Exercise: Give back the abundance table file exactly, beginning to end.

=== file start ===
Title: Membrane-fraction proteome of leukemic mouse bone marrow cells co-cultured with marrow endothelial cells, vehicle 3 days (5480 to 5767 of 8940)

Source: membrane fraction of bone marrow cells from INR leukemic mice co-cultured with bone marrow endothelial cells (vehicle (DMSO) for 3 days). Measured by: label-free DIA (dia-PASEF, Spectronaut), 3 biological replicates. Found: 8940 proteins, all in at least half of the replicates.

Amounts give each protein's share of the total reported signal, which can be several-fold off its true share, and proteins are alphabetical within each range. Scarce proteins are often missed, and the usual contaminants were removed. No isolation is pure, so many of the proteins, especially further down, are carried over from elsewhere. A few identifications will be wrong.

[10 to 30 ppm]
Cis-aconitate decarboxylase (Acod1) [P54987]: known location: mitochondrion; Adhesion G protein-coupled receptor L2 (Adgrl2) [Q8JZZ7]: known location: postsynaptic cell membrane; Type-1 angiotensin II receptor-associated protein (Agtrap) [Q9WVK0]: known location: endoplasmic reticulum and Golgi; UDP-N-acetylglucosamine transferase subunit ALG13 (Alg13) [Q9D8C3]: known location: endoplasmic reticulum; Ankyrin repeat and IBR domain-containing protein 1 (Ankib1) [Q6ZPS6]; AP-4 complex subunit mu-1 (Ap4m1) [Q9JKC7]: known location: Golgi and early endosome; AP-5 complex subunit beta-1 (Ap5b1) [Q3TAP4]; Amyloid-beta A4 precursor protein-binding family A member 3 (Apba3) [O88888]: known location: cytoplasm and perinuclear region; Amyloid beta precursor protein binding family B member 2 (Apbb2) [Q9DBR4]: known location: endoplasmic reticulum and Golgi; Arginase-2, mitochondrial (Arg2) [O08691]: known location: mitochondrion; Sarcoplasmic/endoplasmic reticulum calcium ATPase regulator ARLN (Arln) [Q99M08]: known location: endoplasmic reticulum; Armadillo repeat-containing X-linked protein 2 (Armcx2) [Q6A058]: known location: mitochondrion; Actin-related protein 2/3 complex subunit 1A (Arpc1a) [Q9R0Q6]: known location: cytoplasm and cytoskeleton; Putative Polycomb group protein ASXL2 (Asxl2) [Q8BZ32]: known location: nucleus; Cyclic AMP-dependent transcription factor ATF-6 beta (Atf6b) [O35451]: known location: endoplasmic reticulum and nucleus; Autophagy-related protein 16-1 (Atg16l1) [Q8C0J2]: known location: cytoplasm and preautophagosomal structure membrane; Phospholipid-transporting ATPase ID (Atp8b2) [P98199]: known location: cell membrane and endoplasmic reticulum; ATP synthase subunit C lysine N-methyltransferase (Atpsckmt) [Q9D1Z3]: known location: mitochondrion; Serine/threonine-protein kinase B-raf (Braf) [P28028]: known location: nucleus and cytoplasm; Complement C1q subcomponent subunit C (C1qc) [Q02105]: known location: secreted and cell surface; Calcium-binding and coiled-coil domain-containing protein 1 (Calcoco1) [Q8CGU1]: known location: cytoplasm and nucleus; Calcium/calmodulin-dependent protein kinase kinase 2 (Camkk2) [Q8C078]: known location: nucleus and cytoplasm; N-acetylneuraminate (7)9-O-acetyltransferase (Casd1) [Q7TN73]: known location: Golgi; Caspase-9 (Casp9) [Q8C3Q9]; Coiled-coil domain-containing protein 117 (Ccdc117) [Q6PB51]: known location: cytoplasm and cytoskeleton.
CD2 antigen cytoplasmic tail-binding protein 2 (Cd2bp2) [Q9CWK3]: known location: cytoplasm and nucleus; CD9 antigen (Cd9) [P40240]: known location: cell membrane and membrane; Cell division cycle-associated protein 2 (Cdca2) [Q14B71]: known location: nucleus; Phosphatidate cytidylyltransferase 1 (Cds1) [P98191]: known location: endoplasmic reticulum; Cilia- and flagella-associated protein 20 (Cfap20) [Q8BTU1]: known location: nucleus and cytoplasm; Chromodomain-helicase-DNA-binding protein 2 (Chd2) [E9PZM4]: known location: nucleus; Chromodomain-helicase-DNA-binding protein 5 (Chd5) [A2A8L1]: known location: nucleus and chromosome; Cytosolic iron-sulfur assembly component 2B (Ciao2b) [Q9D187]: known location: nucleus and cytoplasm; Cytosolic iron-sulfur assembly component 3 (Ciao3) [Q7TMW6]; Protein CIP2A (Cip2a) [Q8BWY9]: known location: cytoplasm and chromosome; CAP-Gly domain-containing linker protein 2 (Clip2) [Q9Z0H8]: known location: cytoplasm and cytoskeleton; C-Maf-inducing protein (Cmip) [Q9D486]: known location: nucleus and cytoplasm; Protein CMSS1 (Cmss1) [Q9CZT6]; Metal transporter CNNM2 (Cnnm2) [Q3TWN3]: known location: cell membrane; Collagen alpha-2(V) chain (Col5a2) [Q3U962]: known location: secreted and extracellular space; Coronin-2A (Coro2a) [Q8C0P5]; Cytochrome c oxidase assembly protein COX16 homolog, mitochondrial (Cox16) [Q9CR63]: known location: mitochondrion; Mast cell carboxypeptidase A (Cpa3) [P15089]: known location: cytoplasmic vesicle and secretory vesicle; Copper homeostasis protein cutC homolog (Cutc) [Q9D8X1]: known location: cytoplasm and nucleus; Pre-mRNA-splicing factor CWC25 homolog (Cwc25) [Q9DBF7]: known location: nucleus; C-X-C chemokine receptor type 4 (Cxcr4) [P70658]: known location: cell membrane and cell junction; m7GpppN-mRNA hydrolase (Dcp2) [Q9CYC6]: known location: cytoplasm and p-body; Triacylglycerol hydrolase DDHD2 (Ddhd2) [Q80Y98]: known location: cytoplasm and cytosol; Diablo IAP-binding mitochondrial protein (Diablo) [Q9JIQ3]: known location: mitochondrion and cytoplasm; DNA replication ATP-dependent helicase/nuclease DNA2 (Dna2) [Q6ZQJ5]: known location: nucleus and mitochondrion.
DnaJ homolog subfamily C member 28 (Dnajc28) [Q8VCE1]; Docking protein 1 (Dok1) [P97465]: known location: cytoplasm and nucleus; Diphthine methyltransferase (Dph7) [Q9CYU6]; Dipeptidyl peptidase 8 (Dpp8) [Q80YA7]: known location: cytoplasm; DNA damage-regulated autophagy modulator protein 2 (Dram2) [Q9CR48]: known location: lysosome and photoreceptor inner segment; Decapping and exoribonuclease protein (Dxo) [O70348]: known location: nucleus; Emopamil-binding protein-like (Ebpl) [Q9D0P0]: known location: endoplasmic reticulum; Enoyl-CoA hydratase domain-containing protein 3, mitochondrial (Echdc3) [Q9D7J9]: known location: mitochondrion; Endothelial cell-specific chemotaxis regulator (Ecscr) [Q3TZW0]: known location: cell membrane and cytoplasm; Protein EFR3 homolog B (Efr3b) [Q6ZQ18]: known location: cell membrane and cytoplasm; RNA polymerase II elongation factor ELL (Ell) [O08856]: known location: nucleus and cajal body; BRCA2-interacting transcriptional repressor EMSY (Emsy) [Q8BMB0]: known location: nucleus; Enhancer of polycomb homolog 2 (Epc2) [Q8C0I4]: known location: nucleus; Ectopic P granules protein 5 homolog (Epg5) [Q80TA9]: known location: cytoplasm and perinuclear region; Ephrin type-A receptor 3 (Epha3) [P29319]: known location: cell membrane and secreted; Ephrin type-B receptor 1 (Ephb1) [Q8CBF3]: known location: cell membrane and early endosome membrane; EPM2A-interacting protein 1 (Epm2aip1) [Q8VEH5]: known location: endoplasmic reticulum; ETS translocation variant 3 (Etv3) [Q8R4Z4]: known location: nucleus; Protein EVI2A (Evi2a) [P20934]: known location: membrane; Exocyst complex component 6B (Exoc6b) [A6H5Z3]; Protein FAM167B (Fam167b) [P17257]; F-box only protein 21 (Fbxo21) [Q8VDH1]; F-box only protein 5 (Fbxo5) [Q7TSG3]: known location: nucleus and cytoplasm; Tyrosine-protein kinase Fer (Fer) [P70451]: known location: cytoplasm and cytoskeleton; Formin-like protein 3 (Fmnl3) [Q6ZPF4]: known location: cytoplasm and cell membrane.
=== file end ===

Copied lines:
Title: Membrane-fraction proteome of leukemic mouse bone marrow cells co-cultured with marrow endothelial cells, vehicle 3 days (5480 to 5767 of 8940)

Source: membrane fraction of bone marrow cells from INR leukemic mice co-cultured with bone marrow endothelial cells (vehicle (DMSO) for 3 days). Measured by: label-free DIA (dia-PASEF, Spectronaut), 3 biological replicates. Found: 8940 proteins, all in at least half of the replicates.

Amounts give each protein's share of the total reported signal, which can be several-fold off its true share, and proteins are alphabetical within each range. Scarce proteins are often missed, and the usual contaminants were removed. No isolation is pure, so many of the proteins, especially further down, are carried over from elsewhere. A few identifications will be wrong.

[10 to 30 ppm]
Cis-aconitate decarboxylase (Acod1) [P54987]: known location: mitochondrion; Adhesion G protein-coupled receptor L2 (Adgrl2) [Q8JZZ7]: known location: postsynaptic cell membrane; Type-1 angiotensin II receptor-associated protein (Agtrap) [Q9WVK0]: known location: endoplasmic reticulum and Golgi; UDP-N-acetylglucosamine transferase subunit ALG13 (Alg13) [Q9D8C3]: known location: endoplasmic reticulum; Ankyrin repeat and IBR domain-containing protein 1 (Ankib1) [Q6ZPS6]; AP-4 complex subunit mu-1 (Ap4m1) [Q9JKC7]: known location: Golgi and early endosome; AP-5 complex subunit beta-1 (Ap5b1) [Q3TAP4]; Amyloid-beta A4 precursor protein-binding family A member 3 (Apba3) [O88888]: known location: cytoplasm and perinuclear region; Amyloid beta precursor protein binding family B member 2 (Apbb2) [Q9DBR4]: known location: endoplasmic reticulum and Golgi; Arginase-2, mitochondrial (Arg2) [O08691]: known location: mitochondrion; Sarcoplasmic/endoplasmic reticulum calcium ATPase regulator ARLN (Arln) [Q99M08]: known location: endoplasmic reticulum; Armadillo repeat-containing X-linked protein 2 (Armcx2) [Q6A058]: known location: mitochondrion; Actin-related protein 2/3 complex subunit 1A (Arpc1a) [Q9R0Q6]: known location: cytoplasm and cytoskeleton; Putative Polycomb group protein ASXL2 (Asxl2) [Q8BZ32]: known location: nucleus; Cyclic AMP-dependent transcription factor ATF-6 beta (Atf6b) [O35451]: known location: endoplasmic reticulum and nucleus; Autophagy-related protein 16-1 (Atg16l1) [Q8C0J2]: known location: cytoplasm and preautophagosomal structure membrane; Phospholipid-transporting ATPase ID (Atp8b2) [P98199]: known location: cell membrane and endoplasmic reticulum; ATP synthase subunit C lysine N-methyltransferase (Atpsckmt) [Q9D1Z3]: known location: mitochondrion; Serine/threonine-protein kinase B-raf (Braf) [P28028]: known location: nucleus and cytoplasm; Complement C1q subcomponent subunit C (C1qc) [Q02105]: known location: secreted and cell surface; Calcium-binding and coiled-coil domain-containing protein 1 (Calcoco1) [Q8CGU1]: known location: cytoplasm and nucleus; Calcium/calmodulin-dependent protein kinase kinase 2 (Camkk2) [Q8C078]: known location: nucleus and cytoplasm; N-acetylneuraminate (7)9-O-acetyltransferase (Casd1) [Q7TN73]: known location: Golgi; Caspase-9 (Casp9) [Q8C3Q9]; Coiled-coil domain-containing protein 117 (Ccdc117) [Q6PB51]: known location: cytoplasm and cytoskeleton.
CD2 antigen cytoplasmic tail-binding protein 2 (Cd2bp2) [Q9CWK3]: known location: cytoplasm and nucleus; CD9 antigen (Cd9) [P40240]: known location: cell membrane and membrane; Cell division cycle-associated protein 2 (Cdca2) [Q14B71]: known location: nucleus; Phosphatidate cytidylyltransferase 1 (Cds1) [P98191]: known location: endoplasmic reticulum; Cilia- and flagella-associated protein 20 (Cfap20) [Q8BTU1]: known location: nucleus and cytoplasm; Chromodomain-helicase-DNA-binding protein 2 (Chd2) [E9PZM4]: known location: nucleus; Chromodomain-helicase-DNA-binding protein 5 (Chd5) [A2A8L1]: known location: nucleus and chromosome; Cytosolic iron-sulfur assembly component 2B (Ciao2b) [Q9D187]: known location: nucleus and cytoplasm; Cytosolic iron-sulfur assembly component 3 (Ciao3) [Q7TMW6]; Protein CIP2A (Cip2a) [Q8BWY9]: known location: cytoplasm and chromosome; CAP-Gly domain-containing linker protein 2 (Clip2) [Q9Z0H8]: known location: cytoplasm and cytoskeleton; C-Maf-inducing protein (Cmip) [Q9D486]: known location: nucleus and cytoplasm; Protein CMSS1 (Cmss1) [Q9CZT6]; Metal transporter CNNM2 (Cnnm2) [Q3TWN3]: known location: cell membrane; Collagen alpha-2(V) chain (Col5a2) [Q3U962]: known location: secreted and extracellular space; Coronin-2A (Coro2a) [Q8C0P5]; Cytochrome c oxidase assembly protein COX16 homolog, mitochondrial (Cox16) [Q9CR63]: known location: mitochondrion; Mast cell carboxypeptidase A (Cpa3) [P15089]: known location: cytoplasmic vesicle and secretory vesicle; Copper homeostasis protein cutC homolog (Cutc) [Q9D8X1]: known location: cytoplasm and nucleus; Pre-mRNA-splicing factor CWC25 homolog (Cwc25) [Q9DBF7]: known location: nucleus; C-X-C chemokine receptor type 4 (Cxcr4) [P70658]: known location: cell membrane and cell junction; m7GpppN-mRNA hydrolase (Dcp2) [Q9CYC6]: known location: cytoplasm and p-body; Triacylglycerol hydrolase DDHD2 (Ddhd2) [Q80Y98]: known location: cytoplasm and cytosol; Diablo IAP-binding mitochondrial protein (Diablo) [Q9JIQ3]: known location: mitochondrion and cytoplasm; DNA replication ATP-dependent helicase/nuclease DNA2 (Dna2) [Q6ZQJ5]: known location: nucleus and mitochondrion.
DnaJ homolog subfamily C member 28 (Dnajc28) [Q8VCE1]; Docking protein 1 (Dok1) [P97465]: known location: cytoplasm and nucleus; Diphthine methyltransferase (Dph7) [Q9CYU6]; Dipeptidyl peptidase 8 (Dpp8) [Q80YA7]: known location: cytoplasm; DNA damage-regulated autophagy modulator protein 2 (Dram2) [Q9CR48]: known location: lysosome and photoreceptor inner segment; Decapping and exoribonuclease protein (Dxo) [O70348]: known location: nucleus; Emopamil-binding protein-like (Ebpl) [Q9D0P0]: known location: endoplasmic reticulum; Enoyl-CoA hydratase domain-containing protein 3, mitochondrial (Echdc3) [Q9D7J9]: known location: mitochondrion; Endothelial cell-specific chemotaxis regulator (Ecscr) [Q3TZW0]: known location: cell membrane and cytoplasm; Protein EFR3 homolog B (Efr3b) [Q6ZQ18]: known location: cell membrane and cytoplasm; RNA polymerase II elongation factor ELL (Ell) [O08856]: known location: nucleus and cajal body; BRCA2-interacting transcriptional repressor EMSY (Emsy) [Q8BMB0]: known location: nucleus; Enhancer of polycomb homolog 2 (Epc2) [Q8C0I4]: known location: nucleus; Ectopic P granules protein 5 homolog (Epg5) [Q80TA9]: known location: cytoplasm and perinuclear region; Ephrin type-A receptor 3 (Epha3) [P29319]: known location: cell membrane and secreted; Ephrin type-B receptor 1 (Ephb1) [Q8CBF3]: known location: cell membrane and early endosome membrane; EPM2A-interacting protein 1 (Epm2aip1) [Q8VEH5]: known location: endoplasmic reticulum; ETS translocation variant 3 (Etv3) [Q8R4Z4]: known location: nucleus; Protein EVI2A (Evi2a) [P20934]: known location: membrane; Exocyst complex component 6B (Exoc6b) [A6H5Z3]; Protein FAM167B (Fam167b) [P17257]; F-box only protein 21 (Fbxo21) [Q8VDH1]; F-box only protein 5 (Fbxo5) [Q7TSG3]: known location: nucleus and cytoplasm; Tyrosine-protein kinase Fer (Fer) [P70451]: known location: cytoplasm and cytoskeleton; Formin-like protein 3 (Fmnl3) [Q6ZPF4]: known location: cytoplasm and cell membrane.